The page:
• ベストアンサー
  • すぐに回答を!


Among the regiomal international syrtems into which the world was divided that which evolved in Europe was distinctive in that it came to repudiate any hegemonial principle and regard itself as a society of states that were sovereign or independent. This non-hegemonial society was not without historical precedent:the city states of classical Greece,the Hellenistic Kingdoms between the death of Alexander and the Roman conquest, perhaps the 'period of warring states' in ancient China,may all be thought to provide examples.


  • 英語
  • 回答数1
  • ありがとう数1


  • ベストアンサー
  • 回答No.1
  • sayshe
  • ベストアンサー率77% (4555/5904)

世界が分けられた地域の国家間のシステムの中では、それがいかなる覇権主義をも拒否し、それ自体を最高の、あるいは、独立した国家社会と考えるようになったという点で、ヨーロッパで進化したシステムは特徴的でした。 この非覇権主義の社会は、歴史の先例がないと言うわけではありませんでした: 古代ギリシャの都市国家、アレキサンダーの死とローマによる(プトレマイオス朝エジプトの)征服の間のヘレニズムの王国、おそらく古代中国の『春秋戦国時代』のすべてが、例を提供すると考えられるかもしれません。





  • この英文の和訳をお願い致しますm(**)m

    Nor should it be overlooked that the European states, as they evolved this non-hegemonial system in their relations with one another,at the same time established a number of empires which,while they were rival and competing,taken together amounted to a European hegemony over the rest of the world,which in the nineteenth century became an immense periphery looking to a European centre. Moreover,the non-hegemonial system among the Europeans themselves was evolved only slowly,and with great difficulty,after 1500. よろしくお願い致します

  • この英文の和訳をお願い致しますm(**)m

    However,it was never the case,before Europe unified the globe,that relations between states or rulers that were members of different regional international systems could be conducted on the same moral and legal basis as relations within the same system,for this basis was provided in part by principles that were culturally particular and exclusive: the unity of Christendom, the community of the faithful in Islam, the conception of the Chinese Empire as the Middle Kingdom. よろしくお願いします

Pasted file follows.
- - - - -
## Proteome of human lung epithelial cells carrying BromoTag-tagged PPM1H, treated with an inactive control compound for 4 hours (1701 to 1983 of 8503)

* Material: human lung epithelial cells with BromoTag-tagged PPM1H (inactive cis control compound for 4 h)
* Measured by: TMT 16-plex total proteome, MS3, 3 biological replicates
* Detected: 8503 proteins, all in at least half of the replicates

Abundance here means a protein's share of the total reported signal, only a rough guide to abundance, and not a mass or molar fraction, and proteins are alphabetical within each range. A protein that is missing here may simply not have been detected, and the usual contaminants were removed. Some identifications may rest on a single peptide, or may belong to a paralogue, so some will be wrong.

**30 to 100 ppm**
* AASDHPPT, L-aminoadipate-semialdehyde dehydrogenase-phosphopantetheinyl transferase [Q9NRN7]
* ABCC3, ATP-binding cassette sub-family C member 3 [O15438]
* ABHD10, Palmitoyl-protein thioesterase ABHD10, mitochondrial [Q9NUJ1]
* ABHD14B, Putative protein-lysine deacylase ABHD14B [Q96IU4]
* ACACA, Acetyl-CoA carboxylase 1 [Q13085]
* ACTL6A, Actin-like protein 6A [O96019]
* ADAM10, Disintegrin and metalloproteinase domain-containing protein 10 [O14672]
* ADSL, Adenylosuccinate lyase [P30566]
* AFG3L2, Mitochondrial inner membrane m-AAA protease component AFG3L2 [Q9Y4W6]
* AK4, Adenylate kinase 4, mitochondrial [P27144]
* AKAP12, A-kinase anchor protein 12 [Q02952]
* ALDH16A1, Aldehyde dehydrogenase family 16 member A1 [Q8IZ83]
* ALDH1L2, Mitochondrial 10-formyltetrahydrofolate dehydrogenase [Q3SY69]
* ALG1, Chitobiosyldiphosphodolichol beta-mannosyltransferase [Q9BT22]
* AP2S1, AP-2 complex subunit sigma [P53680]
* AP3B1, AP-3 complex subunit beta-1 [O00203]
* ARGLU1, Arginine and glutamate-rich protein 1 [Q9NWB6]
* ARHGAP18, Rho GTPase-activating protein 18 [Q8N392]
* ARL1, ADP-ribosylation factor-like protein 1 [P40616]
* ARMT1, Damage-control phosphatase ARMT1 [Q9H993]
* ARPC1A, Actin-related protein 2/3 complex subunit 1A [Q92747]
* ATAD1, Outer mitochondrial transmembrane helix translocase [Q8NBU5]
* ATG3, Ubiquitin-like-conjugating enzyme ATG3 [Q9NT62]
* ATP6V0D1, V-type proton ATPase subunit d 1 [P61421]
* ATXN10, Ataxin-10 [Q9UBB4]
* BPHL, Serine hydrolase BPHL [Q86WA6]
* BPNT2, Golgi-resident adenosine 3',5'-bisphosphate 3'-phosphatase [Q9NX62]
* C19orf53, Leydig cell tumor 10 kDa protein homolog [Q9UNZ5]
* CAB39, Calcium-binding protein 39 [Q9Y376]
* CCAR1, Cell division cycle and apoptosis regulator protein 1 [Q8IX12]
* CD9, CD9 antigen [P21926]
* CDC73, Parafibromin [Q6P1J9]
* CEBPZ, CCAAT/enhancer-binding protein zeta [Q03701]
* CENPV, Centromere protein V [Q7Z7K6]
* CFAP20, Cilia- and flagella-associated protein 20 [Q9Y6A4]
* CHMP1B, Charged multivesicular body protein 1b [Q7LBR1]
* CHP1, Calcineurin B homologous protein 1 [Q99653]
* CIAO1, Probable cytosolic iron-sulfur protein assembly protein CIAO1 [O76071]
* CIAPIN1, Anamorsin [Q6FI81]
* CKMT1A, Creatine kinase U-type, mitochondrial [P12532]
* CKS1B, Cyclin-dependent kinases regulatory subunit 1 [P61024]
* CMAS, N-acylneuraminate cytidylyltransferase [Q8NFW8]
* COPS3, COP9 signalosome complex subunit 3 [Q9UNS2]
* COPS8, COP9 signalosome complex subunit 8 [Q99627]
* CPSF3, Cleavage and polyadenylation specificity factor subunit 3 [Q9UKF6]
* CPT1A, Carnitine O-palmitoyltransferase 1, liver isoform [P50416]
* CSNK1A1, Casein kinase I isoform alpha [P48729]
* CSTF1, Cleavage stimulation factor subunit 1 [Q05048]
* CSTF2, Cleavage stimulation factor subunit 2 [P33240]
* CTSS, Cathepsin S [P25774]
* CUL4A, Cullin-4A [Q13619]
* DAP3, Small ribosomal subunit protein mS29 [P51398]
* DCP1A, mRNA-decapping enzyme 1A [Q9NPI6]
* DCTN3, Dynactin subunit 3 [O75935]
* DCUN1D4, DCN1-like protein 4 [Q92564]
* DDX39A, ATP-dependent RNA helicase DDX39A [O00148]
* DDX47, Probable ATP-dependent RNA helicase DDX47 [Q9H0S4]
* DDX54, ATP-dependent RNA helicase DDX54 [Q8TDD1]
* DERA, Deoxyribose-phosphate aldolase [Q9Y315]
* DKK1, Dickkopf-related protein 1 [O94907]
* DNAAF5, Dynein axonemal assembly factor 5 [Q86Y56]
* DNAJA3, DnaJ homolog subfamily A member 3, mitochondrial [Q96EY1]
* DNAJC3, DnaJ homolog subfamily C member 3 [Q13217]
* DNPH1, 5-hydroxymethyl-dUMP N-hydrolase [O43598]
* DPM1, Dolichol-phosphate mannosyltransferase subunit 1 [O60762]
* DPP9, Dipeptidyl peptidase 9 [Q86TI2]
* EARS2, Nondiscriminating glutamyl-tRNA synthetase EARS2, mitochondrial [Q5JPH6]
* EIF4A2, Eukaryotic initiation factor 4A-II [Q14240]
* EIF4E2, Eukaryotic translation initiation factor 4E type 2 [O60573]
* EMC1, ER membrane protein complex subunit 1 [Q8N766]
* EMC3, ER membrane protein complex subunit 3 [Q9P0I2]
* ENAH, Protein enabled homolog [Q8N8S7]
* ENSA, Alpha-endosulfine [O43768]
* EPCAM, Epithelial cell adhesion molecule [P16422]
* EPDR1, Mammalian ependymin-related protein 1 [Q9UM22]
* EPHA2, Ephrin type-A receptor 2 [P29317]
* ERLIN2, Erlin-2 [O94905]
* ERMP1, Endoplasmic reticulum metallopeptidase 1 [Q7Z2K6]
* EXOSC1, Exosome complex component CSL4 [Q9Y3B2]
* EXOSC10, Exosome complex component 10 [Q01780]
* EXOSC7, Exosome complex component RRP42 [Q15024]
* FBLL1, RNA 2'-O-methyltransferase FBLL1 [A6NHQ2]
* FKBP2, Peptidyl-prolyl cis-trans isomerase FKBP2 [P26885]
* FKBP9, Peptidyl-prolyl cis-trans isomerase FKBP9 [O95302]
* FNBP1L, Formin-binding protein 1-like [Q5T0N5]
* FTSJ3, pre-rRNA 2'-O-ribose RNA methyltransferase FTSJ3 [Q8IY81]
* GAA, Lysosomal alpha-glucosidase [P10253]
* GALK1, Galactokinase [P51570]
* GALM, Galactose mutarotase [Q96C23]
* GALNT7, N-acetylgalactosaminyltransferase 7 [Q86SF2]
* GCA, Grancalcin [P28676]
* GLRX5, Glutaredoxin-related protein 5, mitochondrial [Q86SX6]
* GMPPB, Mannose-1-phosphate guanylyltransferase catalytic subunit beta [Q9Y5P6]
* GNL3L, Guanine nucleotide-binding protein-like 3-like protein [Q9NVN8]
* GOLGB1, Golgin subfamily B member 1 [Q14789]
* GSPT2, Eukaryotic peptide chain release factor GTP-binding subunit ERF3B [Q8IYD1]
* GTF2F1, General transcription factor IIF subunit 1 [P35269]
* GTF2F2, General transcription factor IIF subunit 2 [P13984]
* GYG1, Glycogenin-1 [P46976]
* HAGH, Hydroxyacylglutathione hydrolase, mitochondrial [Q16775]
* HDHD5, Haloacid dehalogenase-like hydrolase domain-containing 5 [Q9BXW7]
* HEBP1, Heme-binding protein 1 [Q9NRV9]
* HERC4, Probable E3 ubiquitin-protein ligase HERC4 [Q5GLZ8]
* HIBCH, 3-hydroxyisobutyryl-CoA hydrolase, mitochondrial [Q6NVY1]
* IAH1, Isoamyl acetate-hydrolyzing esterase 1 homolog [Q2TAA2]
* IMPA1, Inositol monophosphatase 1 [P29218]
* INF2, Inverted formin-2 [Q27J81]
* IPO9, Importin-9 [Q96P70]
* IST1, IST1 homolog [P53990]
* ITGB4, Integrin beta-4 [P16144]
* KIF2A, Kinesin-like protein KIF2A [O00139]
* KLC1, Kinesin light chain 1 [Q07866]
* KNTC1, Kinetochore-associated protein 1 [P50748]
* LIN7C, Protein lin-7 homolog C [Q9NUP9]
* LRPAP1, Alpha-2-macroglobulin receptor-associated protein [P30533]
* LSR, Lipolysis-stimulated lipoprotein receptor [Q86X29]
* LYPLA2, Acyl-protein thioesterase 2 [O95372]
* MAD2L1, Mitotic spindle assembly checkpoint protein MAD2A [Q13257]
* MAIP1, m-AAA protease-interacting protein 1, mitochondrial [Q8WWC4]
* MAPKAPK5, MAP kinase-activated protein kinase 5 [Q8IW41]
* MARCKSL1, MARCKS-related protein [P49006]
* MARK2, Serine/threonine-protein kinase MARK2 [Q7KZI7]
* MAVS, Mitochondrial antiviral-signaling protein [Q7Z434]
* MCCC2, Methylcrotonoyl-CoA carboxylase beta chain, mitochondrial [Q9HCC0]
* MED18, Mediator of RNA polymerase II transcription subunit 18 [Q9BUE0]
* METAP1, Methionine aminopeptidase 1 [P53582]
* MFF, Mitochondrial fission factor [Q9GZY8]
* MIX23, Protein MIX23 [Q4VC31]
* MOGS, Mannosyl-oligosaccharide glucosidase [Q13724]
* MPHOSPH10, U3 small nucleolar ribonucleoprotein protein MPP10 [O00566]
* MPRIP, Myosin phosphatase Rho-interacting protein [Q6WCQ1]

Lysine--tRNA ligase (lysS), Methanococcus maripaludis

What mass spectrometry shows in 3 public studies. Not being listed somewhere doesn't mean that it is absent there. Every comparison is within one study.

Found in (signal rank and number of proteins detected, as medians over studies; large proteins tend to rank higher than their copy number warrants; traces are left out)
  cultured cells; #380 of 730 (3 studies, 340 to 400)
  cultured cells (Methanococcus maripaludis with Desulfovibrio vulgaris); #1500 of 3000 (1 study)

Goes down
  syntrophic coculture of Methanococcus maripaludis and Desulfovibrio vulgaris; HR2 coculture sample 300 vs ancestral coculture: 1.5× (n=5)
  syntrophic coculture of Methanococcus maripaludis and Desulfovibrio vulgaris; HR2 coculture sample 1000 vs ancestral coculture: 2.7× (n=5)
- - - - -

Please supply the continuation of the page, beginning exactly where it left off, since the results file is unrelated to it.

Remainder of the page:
• 至急この英文の和訳をお願い致しますm(*_*)m

    In this era preceding the emergence of a universal international society, what assumptions were made about the relationsbetween states or rulers that belonged to different regional international syrtems, as opposed to the much more intimate and continuous relations among states or rulers within the same system?This question has an important bearing on our study.We do not kmow enough to be able to provide a comprehensive answer to it,but certain things can be said.It is clearthat states or rulers have commonly enough entered into agreements with states or rulers-and indeed with merchants and other individuals and groups - outside their own regiomal international system and the civilization with which it is associated.

  • 英文の和訳で困っています 和訳を助けてください

    英文の和訳で困っています 和訳を教えていただきたいです よろしくお願いします!! Of the buildings in the forum area, it is in conceivable that the colonists did not make changes to the dominant temple at the northern end. Even if this was already dedicated to Jupiter, there was probably now a rebuilding that laid emphasis on the Capitoline version of that god’s cult, in which Jupiter shared honours with Juno and Minerva. It may have been at this stage that the base for the cult-statue within the temple was radically re-designed and monumentalized. At the south end of the forum the Comitium, or voting enclosure, though perhaps begun in the pre-colonial period, was brought to completion in the first years of the colony. Much of the building work of the colonists was carried out in a distinctive technique of quasi reticulatum in black lava with cornering in brickwork(often arranged to form a series of superposed wedges).

  • 英文の和訳をお願いします